[Show abstract] [Hide abstract] ABSTRACT: Background: Complete rupture of the anterior cruciate ligament (ACL) does not represent a diagnostic problem for the standard magnetic resonance (MR) protocol of the knee. Lower accuracy of the standard MR protocol for partial rupture of the ACL can be improved by using additional, dedicated MR techniques. The study goal was to draw a comparison between sagittal-oblique MR technique of ACL imaging versus flexion MR technique of ACL imaging and, versus ACL imaging obtained with standard MR protocol of the knee. Patients and methods: In this prospective study we included 149 patients who were referred to magnetic resonance imaging (MRI) examination due to knee soft tissues trauma during 12 months period. MRI signs of ACL trauma, especially detection of partial tears, number of slices per technique showing the whole ACL, duration of applied additional protocols, and reproducibility of examination were analysed. Results: Accuracy of standard MRI protocol of the knee comparing to both additional techniques is identical in detection of a complete ACL rupture. Presentations of the partial ruptures of ACL using flexion technique and sagittal-oblique technique were more sensitive (p<0.001) than presentation using standard MR protocol. There was no statistically significant difference between MRI detection of the ruptured ACL between additional techniques (p> 0.65). Sagittal-oblique technique provides a higher number of MRI slices showing the whole course of the ACL and requires a shorter scan time compared to flexion technique (p<0.001). Conclusions: Both additional techniques (flexion and sagittal-oblique) are just as precise as the standard MR protocol for the evaluation of a complete rupture of the ACL, so they should be used in cases of suspicion of partial rupture of the ACL. Our study showed sagittal-oblique technique was superior, because it did not depend on patient's ability to exactly repeat the same external rotation if standard MR protocol was used or to repeat exactly the same flexion in flexion MR technique in further MR examinations. Sagittal-oblique technique does not require the patient's knee to be repositioned, which makes this technique faster. We propose this technique in addition to the standard MR protocol for detection of partial ACL tears.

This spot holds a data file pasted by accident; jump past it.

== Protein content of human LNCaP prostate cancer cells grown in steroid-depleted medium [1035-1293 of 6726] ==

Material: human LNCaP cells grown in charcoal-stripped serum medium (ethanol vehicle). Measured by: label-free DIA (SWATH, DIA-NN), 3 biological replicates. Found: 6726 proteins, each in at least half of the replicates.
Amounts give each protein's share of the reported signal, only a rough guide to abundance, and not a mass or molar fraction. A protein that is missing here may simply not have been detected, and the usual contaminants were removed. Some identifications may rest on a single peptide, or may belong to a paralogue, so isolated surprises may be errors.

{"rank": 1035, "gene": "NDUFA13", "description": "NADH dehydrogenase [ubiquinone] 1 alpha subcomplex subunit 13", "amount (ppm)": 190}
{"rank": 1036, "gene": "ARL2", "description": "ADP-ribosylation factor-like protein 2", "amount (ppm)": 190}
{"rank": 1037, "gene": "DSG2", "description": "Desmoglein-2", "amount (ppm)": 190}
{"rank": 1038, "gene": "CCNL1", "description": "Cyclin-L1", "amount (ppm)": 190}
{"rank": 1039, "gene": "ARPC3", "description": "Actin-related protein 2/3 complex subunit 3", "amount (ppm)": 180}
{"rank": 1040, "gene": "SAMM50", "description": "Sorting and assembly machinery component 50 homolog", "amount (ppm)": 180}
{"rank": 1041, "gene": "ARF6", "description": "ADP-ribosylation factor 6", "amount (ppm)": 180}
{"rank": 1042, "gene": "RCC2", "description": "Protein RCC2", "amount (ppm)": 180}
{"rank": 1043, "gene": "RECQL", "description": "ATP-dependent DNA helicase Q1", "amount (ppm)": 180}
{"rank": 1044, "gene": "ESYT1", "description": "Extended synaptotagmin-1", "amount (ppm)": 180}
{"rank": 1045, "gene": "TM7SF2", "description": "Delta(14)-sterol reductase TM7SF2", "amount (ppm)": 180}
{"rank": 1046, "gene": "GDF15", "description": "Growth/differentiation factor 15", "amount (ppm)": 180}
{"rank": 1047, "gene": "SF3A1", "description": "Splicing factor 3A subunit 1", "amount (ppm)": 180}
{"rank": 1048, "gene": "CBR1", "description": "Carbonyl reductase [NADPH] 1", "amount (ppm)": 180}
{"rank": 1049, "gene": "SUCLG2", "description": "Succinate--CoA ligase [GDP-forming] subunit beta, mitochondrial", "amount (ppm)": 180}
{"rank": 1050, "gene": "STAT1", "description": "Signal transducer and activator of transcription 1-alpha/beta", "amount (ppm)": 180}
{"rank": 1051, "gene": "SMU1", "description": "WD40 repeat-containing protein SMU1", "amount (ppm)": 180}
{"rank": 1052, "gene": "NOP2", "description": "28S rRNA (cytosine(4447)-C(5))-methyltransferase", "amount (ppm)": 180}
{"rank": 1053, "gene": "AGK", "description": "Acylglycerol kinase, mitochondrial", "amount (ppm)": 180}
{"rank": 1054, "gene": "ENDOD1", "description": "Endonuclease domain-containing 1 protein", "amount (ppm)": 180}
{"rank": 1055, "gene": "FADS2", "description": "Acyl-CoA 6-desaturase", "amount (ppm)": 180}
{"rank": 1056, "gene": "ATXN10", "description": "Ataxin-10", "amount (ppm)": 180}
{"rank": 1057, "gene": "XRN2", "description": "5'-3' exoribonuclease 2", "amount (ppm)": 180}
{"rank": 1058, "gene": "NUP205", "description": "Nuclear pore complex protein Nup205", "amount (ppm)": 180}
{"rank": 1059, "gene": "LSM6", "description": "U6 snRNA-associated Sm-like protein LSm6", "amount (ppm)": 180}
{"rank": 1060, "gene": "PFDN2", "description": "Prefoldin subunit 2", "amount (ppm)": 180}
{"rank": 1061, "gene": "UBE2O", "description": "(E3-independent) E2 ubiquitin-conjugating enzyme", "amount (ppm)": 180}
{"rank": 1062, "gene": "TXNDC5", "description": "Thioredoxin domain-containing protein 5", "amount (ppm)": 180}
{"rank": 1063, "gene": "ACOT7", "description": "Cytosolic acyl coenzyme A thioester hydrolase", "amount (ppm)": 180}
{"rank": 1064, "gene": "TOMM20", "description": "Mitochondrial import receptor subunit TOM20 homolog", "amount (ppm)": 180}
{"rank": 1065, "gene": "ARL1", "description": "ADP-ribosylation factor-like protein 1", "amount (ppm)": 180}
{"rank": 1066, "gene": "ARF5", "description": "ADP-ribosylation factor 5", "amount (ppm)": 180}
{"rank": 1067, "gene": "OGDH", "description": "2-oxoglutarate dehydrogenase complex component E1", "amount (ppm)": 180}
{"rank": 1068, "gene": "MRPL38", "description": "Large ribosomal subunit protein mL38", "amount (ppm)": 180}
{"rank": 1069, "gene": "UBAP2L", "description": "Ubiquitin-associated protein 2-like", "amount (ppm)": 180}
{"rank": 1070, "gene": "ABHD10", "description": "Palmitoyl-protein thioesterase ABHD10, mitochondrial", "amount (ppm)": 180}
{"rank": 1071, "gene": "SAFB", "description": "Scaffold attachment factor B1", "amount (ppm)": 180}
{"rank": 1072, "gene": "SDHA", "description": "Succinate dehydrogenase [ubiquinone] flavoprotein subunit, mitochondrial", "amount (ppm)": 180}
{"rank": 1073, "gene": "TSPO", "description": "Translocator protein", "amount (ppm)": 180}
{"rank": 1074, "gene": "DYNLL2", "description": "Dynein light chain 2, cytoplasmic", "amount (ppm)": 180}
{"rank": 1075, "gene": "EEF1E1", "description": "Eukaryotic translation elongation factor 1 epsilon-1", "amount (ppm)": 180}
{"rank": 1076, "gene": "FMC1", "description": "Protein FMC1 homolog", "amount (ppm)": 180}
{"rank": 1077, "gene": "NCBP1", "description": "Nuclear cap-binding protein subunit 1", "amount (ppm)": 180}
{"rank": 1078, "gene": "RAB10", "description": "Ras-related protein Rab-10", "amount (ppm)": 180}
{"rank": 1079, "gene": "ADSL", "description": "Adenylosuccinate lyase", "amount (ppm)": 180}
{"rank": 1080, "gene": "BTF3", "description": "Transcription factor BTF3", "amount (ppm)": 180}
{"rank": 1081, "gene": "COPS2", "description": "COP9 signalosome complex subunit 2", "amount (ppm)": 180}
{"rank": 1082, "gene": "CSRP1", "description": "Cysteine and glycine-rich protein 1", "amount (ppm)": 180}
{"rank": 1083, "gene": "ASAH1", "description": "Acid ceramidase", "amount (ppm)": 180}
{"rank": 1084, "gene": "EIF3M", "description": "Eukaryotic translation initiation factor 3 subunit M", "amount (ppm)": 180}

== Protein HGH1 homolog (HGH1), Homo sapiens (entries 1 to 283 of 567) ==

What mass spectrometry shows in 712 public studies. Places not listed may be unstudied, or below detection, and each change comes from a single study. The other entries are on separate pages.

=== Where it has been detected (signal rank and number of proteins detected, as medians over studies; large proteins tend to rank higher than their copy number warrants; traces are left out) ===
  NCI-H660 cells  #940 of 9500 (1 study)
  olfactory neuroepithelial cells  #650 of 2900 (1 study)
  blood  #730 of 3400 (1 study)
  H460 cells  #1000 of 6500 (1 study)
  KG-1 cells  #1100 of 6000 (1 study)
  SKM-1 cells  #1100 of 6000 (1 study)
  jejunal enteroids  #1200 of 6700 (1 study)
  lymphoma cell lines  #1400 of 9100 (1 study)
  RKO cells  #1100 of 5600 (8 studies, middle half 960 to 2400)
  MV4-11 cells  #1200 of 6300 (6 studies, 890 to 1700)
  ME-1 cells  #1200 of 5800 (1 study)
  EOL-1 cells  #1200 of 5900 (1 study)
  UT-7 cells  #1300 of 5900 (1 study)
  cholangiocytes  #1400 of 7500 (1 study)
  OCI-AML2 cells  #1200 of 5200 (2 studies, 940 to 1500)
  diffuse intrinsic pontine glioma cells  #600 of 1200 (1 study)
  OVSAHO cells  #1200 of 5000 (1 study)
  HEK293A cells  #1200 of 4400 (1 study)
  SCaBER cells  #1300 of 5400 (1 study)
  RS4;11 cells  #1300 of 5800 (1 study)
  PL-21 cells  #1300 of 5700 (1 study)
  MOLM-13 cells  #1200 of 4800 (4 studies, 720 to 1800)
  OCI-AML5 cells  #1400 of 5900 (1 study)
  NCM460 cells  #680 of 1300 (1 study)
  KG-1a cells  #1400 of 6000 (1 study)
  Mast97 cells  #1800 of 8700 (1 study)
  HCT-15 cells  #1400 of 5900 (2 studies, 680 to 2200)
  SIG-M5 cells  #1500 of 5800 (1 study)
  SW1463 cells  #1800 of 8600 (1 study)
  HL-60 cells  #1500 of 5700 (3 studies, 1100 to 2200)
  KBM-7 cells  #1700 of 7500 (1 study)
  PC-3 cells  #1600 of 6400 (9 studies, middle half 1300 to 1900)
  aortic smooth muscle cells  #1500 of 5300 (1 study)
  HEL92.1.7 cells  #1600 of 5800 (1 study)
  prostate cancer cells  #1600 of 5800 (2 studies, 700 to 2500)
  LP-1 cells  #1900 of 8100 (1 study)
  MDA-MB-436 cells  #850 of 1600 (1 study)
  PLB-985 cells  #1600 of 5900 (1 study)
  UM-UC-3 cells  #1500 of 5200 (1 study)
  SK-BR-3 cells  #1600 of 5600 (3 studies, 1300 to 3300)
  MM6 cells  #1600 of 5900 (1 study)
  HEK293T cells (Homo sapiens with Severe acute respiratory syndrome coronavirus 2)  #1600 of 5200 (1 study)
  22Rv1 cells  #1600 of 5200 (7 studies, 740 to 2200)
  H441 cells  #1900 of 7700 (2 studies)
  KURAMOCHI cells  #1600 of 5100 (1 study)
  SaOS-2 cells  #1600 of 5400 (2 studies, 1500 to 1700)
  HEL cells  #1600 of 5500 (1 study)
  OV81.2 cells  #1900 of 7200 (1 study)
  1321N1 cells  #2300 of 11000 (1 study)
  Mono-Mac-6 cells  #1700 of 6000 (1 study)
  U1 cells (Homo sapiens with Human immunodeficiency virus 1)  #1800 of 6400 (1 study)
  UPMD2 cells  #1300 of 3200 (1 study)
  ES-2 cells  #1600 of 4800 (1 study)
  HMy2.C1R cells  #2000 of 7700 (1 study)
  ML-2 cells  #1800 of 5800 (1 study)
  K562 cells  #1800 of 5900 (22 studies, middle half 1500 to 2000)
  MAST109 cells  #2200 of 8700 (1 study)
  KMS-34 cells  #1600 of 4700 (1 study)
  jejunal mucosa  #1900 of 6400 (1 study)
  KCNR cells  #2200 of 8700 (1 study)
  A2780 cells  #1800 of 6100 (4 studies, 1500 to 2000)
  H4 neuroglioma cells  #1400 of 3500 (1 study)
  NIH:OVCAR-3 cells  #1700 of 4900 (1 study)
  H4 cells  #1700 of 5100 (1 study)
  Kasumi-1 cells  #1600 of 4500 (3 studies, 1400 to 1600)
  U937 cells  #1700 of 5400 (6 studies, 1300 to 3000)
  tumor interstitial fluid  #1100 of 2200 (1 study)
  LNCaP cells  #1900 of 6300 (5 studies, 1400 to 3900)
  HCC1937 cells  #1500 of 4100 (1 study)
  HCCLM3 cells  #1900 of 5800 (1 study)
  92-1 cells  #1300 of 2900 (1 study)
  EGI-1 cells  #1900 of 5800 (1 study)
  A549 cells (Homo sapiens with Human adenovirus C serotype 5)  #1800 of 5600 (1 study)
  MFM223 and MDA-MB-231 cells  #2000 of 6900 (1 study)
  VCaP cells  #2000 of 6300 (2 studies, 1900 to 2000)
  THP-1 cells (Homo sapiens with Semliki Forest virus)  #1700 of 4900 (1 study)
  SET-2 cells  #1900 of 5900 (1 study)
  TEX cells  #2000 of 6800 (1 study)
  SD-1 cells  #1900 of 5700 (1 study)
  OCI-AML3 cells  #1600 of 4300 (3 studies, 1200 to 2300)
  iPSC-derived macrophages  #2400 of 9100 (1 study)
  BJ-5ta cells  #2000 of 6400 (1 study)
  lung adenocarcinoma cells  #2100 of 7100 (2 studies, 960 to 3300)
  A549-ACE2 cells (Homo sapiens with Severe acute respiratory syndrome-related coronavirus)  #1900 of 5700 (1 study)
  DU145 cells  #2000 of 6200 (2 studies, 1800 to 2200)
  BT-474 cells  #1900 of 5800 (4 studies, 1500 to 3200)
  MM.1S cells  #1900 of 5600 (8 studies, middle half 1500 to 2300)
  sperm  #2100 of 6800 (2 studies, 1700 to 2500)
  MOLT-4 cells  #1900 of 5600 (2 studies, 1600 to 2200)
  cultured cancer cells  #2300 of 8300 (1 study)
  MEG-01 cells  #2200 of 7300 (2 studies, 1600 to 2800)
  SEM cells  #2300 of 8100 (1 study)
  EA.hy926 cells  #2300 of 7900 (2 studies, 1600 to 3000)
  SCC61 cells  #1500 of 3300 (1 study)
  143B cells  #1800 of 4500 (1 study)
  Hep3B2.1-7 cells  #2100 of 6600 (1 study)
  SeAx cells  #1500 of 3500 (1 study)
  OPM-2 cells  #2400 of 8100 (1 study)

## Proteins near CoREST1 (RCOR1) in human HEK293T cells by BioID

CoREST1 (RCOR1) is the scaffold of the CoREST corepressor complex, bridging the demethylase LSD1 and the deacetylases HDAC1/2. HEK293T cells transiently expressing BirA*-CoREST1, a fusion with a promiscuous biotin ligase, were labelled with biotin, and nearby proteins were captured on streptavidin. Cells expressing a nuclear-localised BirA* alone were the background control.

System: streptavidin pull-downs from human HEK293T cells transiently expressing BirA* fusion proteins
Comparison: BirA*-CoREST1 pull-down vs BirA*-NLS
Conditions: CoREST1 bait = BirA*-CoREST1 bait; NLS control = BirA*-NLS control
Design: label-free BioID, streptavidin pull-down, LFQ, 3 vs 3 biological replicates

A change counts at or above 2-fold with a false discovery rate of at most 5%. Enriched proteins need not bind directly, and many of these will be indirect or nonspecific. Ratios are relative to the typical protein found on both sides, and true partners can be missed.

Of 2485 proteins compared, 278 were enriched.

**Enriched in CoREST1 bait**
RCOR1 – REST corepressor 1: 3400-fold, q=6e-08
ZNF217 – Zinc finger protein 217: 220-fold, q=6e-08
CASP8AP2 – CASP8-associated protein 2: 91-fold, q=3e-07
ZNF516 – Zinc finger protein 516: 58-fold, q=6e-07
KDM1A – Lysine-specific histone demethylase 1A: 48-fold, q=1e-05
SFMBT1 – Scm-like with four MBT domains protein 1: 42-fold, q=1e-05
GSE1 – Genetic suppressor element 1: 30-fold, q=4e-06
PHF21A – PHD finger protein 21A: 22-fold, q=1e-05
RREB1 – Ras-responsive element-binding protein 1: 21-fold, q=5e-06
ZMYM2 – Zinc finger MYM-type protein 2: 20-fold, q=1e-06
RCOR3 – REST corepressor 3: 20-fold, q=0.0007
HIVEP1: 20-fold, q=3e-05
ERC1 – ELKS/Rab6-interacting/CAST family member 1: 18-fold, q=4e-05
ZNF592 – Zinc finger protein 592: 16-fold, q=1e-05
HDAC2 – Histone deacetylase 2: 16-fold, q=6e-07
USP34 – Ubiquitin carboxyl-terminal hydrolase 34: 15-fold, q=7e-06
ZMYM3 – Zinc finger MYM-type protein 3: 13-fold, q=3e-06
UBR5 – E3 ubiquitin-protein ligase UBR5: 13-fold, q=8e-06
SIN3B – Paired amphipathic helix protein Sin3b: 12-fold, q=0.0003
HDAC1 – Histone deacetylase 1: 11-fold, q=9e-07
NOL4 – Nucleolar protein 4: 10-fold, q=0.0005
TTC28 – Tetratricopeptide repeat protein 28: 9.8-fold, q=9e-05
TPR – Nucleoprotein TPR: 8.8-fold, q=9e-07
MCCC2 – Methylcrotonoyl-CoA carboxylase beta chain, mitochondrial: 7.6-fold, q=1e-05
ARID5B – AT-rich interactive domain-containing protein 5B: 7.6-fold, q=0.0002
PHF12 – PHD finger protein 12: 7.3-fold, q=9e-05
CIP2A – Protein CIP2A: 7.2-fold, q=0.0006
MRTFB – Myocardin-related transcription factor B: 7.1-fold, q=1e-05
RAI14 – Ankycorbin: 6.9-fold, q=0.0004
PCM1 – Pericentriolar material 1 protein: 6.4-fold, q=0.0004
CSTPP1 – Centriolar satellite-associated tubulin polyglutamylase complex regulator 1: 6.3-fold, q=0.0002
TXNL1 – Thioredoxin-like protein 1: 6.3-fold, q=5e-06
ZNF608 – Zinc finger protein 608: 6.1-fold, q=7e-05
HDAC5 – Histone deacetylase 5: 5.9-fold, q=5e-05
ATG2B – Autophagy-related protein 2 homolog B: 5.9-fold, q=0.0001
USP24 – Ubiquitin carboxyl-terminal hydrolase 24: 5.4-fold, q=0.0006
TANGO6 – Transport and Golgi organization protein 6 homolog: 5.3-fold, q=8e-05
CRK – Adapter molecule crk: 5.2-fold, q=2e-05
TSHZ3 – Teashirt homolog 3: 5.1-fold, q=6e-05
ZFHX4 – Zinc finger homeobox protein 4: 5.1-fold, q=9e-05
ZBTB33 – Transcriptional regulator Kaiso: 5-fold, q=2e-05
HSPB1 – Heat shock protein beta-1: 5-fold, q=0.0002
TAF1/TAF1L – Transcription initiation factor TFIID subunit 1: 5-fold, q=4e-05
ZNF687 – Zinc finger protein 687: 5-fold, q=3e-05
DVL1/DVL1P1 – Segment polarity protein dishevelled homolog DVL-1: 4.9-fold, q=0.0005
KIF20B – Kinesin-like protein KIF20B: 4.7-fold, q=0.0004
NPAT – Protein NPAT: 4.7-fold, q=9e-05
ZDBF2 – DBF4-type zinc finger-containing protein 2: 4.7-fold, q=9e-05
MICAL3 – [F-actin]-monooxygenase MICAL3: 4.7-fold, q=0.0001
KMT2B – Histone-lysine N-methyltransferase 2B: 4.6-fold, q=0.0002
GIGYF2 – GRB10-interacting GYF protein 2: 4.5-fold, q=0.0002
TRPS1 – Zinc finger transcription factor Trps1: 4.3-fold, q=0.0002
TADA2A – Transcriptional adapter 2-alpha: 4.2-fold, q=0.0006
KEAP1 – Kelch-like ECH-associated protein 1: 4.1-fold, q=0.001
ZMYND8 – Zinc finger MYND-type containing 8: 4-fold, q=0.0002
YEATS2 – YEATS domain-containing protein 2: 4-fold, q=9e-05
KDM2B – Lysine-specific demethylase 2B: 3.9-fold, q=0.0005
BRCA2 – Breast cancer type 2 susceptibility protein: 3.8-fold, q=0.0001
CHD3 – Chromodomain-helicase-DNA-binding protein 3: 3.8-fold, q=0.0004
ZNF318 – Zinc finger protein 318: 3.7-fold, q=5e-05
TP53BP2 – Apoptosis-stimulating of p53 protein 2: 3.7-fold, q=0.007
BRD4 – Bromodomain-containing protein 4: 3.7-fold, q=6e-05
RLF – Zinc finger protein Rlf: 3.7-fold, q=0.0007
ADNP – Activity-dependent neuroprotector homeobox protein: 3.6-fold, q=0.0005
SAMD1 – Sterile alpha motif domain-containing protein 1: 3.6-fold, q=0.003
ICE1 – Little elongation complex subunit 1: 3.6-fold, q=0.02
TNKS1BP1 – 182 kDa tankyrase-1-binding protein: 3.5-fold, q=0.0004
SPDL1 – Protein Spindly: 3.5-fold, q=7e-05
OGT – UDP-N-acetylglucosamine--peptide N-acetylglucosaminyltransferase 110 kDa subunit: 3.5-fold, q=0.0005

Full-text · Article · Mar 2013
    • "FSE imaging techniques allow for the acquisition of high-resolution images in a relatively short amount of time while imparting increased contrast to the cartilage abnormalities. Also, of clinical importance, FSE imaging techniques are valuable pulse sequences in the diagnostic evaluation of other intraarticular structures including menisci, ligaments and subchondral bone456. As such, intermediate-and T2-weighted fast spin-echo imaging sequences, with and without fat suppression, have been advocated in the assessment of articular cartilage integrity78910. "
    [Show abstract] [Hide abstract] ABSTRACT: The purpose of this study was (1) to evaluate the sensitivity, specificity and accuracy of sagittal in vivo 3-T intermediate-weighted fast spin-echo (iwFSE) sequences in the assessment of knee cartilage pathologies using histology as the reference standard in patients undergoing total knee replacement, and (2) to correlate MR imaging findings typically associated with osteoarthritis such as bone marrow edema pattern (BMEP) and cartilage swelling with histological findings. Tibial plateaus and femoral condyles of eight knees of seven patients were resected during surgery, and sagittal histological sections were prepared for histology. Preoperative MRI findings were compared to the corresponding region in histological sections for thickness, surface integrity and signal pattern of cartilage, and histological findings in areas of BMEP and swelling were documented. The overall sensitivity, specificity and accuracy were 72%, 69% and 70% for thickness, 69%, 74% and 73% for surface and 36%, 62% and 45% for intracartilaginous signal pattern. For all cases of BMEP on MRI subchondral ingrowth of fibrovascular tissue and increased bone remodeling were observed. MRI using fat-saturated iwFSE sequences showed good performance in assessing cartilage thickness and surface lesions, while signal changes of cartilage were not suited to characterize the severity of cartilage degeneration as validated by histology.
    Full-text · Article · Jun 2008